Macron under fire after aide hit street protester
One of President Emmanuel Macron’s top security officers was at the centre of a potentially damaging scandal for the leader this week after being filmed hitting a protester.
Le Monde newspaper published a video showing Alexandre Benalla hitting and then stamping on a young man while wearing a police visor during a demonstration in central Paris on May 1.
Benalla, who is not a policeman and previously worked as bodyguard, had been given permission to “observe police operations” during a day-off on the May 1 public holiday, Macron’s office said.
The presidential palace added that Benalla had been suspended for two weeks after the incident came to light and had been transferred out of his job, which was organising security for Macron’s trips.
“This sanction was to punish unacceptable behaviour and it was a final warning before being sacked,” presidential spokesman Bruno Roger-Petit told reporters.
Prosecutors in Paris opened a probe on Thursday into possible charges of violence by a public official, pretending to be a policeman and the illegal use of police insignia.
Benalla was a popular and ever-present member of Macron’s campaign team, usually found several steps behind the then-candidate, and transferred to the presidential staff in May 2017.
Opposition MPs immediately suggested there had been a cover up and questioned why the incident had not been referred to the police when it came to light in May.
“This video is shocking. Today, we have the feeling that in Macron’s entourage, one is above the law. It is obvious that Macron has to speak up about this,”Laurent Wauquiez, president of conservative opposition party Les Républicains told Europe 1 radio.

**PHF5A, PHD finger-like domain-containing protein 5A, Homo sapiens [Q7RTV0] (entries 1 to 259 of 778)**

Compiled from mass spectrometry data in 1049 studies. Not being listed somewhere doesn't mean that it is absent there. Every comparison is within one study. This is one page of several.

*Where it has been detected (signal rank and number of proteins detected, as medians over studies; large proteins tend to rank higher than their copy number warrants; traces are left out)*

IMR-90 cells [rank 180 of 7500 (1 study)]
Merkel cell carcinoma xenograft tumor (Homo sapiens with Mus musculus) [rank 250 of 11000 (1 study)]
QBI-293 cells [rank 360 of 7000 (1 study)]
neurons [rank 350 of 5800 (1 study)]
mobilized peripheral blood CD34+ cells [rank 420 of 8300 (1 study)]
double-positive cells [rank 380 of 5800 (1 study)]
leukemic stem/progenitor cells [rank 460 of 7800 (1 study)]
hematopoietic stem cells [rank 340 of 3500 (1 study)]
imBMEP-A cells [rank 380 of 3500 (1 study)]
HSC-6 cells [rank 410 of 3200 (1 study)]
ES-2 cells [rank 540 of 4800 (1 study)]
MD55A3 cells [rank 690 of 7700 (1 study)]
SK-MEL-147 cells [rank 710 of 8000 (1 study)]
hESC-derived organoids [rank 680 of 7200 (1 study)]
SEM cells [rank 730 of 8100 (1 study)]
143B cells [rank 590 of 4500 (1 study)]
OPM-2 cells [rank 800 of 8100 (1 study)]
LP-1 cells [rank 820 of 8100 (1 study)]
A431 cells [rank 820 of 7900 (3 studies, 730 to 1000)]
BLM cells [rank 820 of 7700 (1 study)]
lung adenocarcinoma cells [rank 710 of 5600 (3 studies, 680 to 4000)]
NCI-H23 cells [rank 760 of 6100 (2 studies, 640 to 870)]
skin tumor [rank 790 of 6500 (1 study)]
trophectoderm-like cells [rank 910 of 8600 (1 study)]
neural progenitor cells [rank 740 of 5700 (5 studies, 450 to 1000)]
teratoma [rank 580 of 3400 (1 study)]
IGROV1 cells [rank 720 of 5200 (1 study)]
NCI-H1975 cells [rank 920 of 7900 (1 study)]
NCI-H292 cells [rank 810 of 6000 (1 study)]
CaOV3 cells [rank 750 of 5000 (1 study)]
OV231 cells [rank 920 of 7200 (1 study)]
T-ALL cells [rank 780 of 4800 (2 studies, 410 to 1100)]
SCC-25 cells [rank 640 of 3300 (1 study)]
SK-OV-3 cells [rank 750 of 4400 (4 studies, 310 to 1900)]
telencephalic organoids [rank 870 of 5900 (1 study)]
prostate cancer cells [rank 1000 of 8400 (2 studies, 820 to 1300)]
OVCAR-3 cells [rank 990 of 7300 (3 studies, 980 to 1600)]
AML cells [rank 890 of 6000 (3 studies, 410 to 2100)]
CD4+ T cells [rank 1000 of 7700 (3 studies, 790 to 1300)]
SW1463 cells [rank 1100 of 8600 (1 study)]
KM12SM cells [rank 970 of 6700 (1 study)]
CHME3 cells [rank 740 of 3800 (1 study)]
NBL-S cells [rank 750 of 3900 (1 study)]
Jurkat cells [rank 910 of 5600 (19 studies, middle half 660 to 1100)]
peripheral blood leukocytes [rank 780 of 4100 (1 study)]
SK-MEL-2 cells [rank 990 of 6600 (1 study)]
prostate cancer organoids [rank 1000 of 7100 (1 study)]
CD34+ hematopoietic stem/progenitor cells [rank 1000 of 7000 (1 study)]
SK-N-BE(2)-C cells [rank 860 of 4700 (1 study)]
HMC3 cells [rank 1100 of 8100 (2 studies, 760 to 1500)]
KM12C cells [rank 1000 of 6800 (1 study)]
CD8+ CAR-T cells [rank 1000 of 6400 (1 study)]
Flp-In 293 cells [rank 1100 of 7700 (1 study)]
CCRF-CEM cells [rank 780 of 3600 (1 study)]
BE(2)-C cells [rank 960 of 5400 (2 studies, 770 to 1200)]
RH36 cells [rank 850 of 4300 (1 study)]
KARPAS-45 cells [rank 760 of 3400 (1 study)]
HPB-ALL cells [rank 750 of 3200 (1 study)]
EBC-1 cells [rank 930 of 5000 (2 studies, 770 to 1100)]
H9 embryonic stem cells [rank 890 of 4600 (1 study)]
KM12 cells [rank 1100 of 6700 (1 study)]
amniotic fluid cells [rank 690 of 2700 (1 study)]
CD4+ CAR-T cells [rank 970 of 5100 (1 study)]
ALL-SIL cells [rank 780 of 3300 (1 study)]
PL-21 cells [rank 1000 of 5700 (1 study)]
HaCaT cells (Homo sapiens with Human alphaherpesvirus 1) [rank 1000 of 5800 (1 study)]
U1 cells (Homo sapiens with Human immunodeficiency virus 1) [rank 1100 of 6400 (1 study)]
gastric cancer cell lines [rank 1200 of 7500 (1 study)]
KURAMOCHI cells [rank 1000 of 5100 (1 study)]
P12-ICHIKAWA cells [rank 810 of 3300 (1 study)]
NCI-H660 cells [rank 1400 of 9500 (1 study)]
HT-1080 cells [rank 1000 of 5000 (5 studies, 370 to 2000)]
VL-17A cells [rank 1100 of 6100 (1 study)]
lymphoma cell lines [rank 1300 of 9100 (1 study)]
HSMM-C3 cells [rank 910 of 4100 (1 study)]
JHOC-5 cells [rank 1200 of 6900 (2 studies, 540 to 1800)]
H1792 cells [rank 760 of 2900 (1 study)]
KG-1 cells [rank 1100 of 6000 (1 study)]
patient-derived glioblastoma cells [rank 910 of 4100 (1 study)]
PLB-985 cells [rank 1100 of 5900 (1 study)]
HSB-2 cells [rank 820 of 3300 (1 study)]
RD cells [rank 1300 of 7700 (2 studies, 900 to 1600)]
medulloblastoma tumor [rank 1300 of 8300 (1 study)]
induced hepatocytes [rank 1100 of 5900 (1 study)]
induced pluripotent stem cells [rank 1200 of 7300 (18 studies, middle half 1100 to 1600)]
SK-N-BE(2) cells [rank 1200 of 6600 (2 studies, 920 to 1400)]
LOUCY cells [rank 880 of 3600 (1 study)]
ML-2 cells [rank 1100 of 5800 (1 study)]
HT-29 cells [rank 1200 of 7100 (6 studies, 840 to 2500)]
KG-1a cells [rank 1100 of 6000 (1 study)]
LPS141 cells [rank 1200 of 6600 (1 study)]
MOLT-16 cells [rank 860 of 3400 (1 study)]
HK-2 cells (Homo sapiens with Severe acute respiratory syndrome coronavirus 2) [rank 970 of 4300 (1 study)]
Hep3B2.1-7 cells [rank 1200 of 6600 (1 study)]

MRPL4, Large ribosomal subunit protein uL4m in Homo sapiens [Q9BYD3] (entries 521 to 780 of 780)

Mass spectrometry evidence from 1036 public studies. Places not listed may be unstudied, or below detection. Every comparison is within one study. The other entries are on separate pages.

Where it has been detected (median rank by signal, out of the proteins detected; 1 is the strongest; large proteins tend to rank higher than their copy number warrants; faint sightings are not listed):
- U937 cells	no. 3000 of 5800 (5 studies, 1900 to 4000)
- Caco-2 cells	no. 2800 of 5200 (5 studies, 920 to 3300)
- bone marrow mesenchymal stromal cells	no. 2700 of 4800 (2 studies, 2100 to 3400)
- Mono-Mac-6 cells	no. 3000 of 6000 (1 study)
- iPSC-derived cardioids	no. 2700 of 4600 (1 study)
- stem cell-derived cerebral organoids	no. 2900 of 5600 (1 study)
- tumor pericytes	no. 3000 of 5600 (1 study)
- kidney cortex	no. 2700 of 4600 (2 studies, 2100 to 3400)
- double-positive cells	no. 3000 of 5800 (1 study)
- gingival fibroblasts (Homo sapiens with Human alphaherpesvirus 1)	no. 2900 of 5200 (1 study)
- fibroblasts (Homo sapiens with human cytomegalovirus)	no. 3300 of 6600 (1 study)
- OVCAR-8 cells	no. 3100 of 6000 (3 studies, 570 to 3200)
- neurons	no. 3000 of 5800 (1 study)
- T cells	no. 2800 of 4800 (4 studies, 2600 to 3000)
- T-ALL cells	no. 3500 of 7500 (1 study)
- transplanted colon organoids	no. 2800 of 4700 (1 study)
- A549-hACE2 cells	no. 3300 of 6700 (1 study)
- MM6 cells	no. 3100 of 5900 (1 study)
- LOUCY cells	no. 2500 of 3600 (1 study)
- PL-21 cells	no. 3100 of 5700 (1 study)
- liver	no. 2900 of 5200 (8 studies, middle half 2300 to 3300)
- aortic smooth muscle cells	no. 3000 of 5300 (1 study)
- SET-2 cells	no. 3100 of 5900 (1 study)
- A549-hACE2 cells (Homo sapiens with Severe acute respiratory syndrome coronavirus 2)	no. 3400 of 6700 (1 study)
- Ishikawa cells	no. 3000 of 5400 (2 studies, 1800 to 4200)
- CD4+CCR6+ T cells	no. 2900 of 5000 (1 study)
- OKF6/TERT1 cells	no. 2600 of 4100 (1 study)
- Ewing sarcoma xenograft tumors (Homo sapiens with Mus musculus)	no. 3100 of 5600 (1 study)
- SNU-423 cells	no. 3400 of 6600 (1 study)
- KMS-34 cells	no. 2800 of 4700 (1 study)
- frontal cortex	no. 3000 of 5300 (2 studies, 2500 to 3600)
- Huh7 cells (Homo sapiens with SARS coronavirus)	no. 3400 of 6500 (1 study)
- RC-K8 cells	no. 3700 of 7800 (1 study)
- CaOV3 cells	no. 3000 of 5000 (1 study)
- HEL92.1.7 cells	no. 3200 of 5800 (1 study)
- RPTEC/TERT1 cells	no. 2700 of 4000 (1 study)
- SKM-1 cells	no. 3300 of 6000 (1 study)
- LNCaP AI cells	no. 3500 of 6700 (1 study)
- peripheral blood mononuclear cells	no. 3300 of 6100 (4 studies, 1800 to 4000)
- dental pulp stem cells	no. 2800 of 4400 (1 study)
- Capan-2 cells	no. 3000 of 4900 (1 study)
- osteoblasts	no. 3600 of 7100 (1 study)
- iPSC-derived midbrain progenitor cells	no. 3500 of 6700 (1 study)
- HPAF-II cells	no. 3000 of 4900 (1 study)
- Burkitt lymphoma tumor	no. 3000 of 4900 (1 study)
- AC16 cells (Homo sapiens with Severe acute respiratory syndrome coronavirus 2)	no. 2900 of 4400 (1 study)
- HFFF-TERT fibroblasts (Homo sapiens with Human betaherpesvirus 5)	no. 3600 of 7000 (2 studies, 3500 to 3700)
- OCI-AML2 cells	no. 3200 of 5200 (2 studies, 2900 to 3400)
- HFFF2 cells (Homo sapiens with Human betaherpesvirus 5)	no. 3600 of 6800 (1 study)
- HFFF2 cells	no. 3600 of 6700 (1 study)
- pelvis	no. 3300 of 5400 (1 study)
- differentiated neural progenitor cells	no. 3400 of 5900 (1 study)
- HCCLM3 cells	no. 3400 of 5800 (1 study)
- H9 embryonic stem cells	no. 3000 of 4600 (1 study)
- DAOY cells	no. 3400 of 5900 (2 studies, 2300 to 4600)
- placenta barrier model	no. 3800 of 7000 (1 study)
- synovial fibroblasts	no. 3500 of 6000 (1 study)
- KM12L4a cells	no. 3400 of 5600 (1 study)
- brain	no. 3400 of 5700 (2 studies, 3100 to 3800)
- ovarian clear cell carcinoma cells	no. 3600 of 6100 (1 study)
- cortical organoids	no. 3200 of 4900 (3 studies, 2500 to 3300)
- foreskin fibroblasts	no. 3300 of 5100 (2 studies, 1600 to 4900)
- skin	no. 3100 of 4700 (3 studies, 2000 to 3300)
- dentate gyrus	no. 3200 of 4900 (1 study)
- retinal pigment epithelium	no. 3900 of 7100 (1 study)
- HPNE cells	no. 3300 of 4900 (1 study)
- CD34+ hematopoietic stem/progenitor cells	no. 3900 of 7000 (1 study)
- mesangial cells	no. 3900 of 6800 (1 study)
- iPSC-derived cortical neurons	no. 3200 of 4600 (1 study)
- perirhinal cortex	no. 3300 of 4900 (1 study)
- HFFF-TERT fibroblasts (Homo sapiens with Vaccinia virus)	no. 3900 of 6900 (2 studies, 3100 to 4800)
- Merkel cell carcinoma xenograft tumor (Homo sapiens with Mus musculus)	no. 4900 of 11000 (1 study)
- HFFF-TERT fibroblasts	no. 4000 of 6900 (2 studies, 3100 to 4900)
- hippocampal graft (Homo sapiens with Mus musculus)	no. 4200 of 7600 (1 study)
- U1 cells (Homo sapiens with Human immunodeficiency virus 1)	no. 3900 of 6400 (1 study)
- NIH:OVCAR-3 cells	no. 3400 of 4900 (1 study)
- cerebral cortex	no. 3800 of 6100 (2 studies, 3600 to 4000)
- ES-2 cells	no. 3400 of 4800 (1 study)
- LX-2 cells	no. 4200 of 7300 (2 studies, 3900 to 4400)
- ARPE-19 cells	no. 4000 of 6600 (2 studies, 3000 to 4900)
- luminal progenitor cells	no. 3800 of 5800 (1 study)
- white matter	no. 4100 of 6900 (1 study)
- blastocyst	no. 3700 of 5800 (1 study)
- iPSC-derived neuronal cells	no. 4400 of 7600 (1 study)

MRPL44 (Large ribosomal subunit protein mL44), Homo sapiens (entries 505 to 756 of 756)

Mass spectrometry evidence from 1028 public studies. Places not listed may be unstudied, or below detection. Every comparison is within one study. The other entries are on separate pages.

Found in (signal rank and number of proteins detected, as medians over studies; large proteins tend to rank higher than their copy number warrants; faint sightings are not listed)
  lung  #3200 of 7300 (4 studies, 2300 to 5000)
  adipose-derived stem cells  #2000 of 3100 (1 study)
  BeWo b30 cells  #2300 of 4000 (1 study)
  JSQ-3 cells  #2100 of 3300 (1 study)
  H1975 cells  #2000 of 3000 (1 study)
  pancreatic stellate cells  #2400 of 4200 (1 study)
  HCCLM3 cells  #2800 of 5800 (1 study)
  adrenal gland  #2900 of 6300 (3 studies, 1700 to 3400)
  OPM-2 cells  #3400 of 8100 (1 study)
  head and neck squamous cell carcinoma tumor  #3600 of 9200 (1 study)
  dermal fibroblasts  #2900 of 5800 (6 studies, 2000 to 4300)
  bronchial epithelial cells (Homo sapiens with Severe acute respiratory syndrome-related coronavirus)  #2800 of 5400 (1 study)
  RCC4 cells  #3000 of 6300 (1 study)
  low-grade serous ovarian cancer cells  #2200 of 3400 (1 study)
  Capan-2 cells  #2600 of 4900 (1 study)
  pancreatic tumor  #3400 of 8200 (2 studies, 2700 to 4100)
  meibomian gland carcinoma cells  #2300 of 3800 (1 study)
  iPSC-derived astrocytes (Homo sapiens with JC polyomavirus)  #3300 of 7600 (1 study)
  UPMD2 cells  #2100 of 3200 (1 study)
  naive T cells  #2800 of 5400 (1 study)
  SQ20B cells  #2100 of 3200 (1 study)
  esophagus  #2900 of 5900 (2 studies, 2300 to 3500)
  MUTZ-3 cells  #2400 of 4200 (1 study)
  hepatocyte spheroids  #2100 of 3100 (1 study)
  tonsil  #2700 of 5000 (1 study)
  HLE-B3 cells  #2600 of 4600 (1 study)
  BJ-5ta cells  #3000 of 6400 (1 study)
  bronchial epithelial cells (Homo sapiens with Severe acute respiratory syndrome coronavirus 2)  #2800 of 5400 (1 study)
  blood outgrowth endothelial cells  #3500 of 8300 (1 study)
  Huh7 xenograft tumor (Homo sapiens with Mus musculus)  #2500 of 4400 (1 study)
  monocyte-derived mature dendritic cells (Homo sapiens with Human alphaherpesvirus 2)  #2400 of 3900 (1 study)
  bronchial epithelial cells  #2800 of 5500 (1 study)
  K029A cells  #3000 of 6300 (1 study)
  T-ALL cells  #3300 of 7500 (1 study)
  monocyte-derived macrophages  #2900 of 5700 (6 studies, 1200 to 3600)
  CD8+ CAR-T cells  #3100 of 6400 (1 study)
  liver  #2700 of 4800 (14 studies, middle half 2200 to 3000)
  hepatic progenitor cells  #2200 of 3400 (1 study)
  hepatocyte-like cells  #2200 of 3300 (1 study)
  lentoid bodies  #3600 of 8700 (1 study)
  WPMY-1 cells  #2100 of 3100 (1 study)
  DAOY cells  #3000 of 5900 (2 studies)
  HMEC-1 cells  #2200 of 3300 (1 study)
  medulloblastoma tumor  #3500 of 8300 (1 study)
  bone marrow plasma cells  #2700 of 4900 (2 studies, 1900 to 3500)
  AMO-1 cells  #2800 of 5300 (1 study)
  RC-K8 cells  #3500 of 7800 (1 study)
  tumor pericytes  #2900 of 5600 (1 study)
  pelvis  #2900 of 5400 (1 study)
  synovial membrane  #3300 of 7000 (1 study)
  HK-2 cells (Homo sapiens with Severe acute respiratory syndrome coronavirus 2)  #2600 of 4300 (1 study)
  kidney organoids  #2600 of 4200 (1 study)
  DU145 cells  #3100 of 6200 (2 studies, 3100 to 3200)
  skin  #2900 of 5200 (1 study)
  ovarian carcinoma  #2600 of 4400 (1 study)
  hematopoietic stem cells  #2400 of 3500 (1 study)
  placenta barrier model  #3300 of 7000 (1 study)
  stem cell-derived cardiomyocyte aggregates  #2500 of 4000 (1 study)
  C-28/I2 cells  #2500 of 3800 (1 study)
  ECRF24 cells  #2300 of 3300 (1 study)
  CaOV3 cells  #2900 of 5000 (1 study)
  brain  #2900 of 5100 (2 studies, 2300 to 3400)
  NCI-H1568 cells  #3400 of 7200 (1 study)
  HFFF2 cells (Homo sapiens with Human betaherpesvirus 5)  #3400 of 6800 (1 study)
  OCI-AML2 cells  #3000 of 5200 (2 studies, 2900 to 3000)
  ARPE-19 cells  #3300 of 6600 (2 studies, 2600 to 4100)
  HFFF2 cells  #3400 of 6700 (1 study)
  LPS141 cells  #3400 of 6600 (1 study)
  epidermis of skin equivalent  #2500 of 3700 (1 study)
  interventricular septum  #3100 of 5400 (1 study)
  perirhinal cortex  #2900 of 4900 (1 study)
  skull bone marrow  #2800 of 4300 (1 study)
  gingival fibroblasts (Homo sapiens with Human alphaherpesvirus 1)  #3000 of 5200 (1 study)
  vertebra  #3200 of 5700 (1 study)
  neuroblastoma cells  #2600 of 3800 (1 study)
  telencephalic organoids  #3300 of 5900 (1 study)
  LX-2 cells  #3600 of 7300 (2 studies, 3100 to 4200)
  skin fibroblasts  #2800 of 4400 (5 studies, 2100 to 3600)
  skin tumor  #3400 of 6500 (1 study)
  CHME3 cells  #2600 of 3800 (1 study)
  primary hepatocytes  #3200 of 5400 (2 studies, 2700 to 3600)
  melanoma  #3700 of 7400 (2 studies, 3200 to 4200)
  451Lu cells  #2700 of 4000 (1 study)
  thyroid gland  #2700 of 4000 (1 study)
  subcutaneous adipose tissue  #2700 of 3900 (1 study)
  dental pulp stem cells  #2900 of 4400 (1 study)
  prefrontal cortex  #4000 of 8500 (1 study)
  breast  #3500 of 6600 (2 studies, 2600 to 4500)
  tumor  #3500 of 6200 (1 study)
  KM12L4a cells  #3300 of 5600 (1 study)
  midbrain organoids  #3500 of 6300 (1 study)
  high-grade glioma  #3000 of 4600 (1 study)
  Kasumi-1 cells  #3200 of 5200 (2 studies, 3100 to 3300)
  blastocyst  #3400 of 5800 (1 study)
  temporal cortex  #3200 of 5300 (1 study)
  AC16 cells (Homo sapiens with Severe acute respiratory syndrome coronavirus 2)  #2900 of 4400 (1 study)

Socialist Party leader Olivier Faure said there was “a double standard” in how Benalla had been treated compared to any ordinary French citizen.
Alexis Corbière, an MP for the hard-left France Unbowed party, said Benalla “deserves to be punished with a prison sentence, at least a suspended sentence and with very heavy sanctions”.
Supporters of Macron claimed that the punishment handed down to Benalla – suspension without pay for two weeks and a transfer to an administrative job – was appropriate.
“Someone was found to have unacceptable behaviour and there was a sanction,” Social Cohesion Minister Julien Denormandie said on France Inter radio station on Thursday, without naming Benalla. “It was immediate... meaning a suspension and a job change.”
Richard Ferrand, a senior MP from Macron’s party and top figure in the campaign team, said, “It was not a close aide, it’s someone who was responsible for security of the president during the election campaign and then joined the Élysée.”
Benalla was suspended from May 4-19.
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